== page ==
Minor salivary gland mucinous adenocarcinoma of buccal mucosa - case report and review of the literature.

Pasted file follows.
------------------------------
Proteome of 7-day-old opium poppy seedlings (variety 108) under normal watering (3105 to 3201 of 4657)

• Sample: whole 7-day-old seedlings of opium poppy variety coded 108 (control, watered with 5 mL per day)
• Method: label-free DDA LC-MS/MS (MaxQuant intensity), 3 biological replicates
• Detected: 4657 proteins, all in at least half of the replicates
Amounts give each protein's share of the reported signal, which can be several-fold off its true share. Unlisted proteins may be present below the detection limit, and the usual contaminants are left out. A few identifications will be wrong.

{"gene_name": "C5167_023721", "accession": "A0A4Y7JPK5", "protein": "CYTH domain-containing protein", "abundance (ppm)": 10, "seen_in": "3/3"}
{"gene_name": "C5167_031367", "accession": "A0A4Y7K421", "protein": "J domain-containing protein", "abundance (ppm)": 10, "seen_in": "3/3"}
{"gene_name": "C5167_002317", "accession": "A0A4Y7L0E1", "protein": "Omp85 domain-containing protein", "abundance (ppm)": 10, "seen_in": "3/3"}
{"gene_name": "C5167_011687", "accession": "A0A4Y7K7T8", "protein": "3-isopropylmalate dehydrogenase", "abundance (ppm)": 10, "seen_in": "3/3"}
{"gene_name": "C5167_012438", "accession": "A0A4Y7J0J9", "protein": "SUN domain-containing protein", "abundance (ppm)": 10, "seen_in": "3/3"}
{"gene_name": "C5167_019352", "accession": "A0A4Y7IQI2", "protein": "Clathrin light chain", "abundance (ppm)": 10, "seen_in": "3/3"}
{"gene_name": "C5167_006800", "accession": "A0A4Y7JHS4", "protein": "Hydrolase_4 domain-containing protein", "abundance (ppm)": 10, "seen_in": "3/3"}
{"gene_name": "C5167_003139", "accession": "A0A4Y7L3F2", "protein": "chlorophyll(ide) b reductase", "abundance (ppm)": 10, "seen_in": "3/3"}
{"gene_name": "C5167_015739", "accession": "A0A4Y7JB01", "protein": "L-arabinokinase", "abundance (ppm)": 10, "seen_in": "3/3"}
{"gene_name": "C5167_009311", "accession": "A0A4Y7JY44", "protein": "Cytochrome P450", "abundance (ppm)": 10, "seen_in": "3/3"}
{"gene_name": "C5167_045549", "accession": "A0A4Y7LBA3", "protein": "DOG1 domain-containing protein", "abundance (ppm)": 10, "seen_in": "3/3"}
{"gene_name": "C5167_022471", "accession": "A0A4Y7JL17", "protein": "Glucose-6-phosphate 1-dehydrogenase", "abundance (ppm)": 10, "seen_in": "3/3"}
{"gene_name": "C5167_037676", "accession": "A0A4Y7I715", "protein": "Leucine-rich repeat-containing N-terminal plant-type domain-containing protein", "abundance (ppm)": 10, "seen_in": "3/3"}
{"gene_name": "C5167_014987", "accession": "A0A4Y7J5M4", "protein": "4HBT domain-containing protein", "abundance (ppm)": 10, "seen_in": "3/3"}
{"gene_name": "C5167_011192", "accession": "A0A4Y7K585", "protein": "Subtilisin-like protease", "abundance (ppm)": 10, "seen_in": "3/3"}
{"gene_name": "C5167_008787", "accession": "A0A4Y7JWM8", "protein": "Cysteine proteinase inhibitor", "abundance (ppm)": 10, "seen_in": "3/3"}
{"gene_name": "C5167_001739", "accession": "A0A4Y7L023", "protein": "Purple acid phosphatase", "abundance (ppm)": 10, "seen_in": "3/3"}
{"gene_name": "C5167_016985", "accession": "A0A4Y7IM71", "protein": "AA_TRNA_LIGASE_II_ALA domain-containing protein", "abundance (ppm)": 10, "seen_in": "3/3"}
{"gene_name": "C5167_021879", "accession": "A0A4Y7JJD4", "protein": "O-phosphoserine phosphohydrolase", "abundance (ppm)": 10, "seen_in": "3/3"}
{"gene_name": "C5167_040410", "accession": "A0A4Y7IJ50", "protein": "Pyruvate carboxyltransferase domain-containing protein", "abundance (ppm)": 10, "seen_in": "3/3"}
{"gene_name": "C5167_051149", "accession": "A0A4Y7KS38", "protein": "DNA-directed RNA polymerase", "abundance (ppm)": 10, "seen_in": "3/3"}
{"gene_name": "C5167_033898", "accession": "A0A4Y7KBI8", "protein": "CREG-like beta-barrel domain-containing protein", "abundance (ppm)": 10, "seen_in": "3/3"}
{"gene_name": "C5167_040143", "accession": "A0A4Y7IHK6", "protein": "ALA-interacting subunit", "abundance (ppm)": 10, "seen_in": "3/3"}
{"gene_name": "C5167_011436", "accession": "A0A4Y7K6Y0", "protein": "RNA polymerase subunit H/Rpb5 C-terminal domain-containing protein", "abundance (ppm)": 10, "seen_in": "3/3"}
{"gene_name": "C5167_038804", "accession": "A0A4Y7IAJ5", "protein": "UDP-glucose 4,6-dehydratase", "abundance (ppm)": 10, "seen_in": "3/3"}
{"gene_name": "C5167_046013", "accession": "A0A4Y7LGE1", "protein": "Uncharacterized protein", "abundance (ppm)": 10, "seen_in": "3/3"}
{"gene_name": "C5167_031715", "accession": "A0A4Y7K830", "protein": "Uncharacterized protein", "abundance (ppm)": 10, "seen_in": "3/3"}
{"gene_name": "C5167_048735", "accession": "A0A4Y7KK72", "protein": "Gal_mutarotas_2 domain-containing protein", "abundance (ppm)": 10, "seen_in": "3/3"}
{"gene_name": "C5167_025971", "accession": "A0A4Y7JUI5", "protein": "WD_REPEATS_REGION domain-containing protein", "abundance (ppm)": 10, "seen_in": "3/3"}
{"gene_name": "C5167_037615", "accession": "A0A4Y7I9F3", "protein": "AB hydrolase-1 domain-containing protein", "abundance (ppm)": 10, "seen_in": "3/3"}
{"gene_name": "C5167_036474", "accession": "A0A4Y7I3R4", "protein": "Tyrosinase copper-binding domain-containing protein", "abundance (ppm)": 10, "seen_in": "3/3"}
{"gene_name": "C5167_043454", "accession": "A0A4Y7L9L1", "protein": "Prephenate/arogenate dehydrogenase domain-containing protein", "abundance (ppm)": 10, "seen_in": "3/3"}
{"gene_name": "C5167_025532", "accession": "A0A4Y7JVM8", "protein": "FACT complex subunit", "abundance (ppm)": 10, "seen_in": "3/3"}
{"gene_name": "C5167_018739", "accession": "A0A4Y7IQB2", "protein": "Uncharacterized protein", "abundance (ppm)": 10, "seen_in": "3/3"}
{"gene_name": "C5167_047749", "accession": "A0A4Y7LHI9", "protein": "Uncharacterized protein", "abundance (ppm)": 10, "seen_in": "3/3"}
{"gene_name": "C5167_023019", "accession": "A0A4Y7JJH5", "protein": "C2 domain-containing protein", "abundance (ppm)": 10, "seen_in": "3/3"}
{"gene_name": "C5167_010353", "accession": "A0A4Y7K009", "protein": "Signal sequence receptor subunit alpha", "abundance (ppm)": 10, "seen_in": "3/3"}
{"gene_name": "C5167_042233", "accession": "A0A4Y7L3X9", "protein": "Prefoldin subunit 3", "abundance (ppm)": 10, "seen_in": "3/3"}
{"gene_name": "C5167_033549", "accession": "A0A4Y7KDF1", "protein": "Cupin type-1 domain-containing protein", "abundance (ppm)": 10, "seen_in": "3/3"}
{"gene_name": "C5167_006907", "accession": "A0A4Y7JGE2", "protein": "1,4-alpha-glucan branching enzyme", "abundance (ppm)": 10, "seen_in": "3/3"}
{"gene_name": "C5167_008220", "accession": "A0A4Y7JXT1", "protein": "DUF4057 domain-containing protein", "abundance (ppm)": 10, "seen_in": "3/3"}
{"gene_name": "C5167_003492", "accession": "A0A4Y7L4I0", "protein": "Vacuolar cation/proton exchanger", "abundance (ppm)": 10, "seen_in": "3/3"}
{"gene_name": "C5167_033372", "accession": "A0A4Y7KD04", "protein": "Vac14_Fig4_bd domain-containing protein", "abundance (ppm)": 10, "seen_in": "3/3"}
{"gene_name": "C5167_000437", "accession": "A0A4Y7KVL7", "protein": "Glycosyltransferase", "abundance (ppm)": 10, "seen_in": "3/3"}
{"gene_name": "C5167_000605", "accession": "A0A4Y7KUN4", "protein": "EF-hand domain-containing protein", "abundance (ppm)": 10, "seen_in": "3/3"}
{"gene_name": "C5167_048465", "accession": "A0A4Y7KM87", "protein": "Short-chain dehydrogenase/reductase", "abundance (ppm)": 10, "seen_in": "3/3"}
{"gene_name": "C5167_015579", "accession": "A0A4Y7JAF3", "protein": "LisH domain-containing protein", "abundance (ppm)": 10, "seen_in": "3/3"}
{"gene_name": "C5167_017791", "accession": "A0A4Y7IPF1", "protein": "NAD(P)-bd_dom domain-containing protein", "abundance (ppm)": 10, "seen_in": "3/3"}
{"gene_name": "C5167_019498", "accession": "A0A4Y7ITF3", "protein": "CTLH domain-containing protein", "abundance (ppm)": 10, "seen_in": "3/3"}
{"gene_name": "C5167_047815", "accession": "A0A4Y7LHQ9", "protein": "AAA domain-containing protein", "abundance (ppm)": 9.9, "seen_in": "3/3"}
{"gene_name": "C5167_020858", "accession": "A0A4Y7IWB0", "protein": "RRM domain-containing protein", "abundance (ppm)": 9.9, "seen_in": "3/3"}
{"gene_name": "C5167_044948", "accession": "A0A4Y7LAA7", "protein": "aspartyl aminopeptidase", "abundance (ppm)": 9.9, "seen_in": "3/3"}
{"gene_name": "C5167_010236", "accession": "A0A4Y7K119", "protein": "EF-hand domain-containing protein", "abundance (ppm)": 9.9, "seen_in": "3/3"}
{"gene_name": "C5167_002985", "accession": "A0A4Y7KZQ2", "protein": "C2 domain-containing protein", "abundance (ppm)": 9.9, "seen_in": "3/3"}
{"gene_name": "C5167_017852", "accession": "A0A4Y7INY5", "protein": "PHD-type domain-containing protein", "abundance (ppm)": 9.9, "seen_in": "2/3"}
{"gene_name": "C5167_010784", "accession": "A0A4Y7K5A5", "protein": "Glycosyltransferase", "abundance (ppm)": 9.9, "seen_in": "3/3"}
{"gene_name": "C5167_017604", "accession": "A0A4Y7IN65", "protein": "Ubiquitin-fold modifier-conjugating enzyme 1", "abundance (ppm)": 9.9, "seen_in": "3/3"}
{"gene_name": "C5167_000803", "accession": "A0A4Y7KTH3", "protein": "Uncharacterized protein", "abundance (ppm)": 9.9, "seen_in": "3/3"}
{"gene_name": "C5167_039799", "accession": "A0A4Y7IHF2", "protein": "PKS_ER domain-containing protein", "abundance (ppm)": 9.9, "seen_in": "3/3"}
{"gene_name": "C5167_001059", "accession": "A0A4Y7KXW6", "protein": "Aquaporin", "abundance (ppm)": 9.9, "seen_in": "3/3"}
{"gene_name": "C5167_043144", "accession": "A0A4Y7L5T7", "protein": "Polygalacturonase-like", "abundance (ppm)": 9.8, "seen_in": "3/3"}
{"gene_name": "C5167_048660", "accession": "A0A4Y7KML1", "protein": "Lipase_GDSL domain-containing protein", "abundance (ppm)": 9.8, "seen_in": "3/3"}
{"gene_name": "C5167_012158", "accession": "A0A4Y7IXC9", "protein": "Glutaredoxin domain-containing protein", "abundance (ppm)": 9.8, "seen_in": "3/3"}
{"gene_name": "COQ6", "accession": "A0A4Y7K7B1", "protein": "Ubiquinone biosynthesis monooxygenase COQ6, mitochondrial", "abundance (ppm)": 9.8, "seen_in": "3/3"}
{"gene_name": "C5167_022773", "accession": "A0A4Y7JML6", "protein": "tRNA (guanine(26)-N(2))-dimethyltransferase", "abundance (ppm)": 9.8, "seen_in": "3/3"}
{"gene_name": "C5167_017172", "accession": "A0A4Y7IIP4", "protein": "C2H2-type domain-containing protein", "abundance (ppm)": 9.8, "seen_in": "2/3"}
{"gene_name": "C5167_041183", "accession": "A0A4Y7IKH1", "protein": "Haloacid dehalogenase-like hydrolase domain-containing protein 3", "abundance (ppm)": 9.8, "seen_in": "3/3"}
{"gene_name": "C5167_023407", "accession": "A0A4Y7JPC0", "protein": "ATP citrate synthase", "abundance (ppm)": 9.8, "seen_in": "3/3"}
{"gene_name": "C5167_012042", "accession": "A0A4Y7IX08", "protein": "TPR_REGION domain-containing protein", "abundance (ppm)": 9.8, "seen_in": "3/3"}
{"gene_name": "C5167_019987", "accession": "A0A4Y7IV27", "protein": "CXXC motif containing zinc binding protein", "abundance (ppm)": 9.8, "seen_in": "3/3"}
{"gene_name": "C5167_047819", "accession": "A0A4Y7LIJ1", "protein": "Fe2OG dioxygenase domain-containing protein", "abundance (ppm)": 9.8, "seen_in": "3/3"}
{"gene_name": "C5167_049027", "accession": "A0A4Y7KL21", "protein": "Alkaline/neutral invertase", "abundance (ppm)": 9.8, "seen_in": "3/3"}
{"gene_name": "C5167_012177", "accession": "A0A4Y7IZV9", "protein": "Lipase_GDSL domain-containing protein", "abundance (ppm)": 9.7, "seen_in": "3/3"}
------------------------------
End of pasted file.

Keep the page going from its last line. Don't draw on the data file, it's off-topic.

A rare tumor not easily classifiable among published histologic categories for salivary gland tumors is reported. The neoplasm developed within the submandibular gland of a 78-year-old woman with invasion of the mandible and metastasis to regional lymph nodes. Histopathologically, cuboidal cells possessing clear cytoplasm and displaced round nuclei proliferated and exhibited an adenomatous pattern. Many cystic spaces surrounded by tumor cell strands were seen, mucus substance filled in the cystic spaces, and the tumor cells seemed mucus-secreting, but neither epidermoid cells nor papillary appearance could be observed. Electromicroscopically, numerous mucous droplets of low electron density were prominent in the cytoplasm, and the tumor cells had sparse irregular microvilli on the luminal surface. Mucin histochemistry, including paradoxical concanavalin A staining, revealed that the tumor cells contained neutral and acid mucins, and these were identified as class II and III mucosubstances. No other neoplastic lesion, except recurrent metastatic neck nodes, has been detected 6 years after the first examination, and it seems that the tumor is a rare primary mucinous adenocarcinoma of the submandibular gland.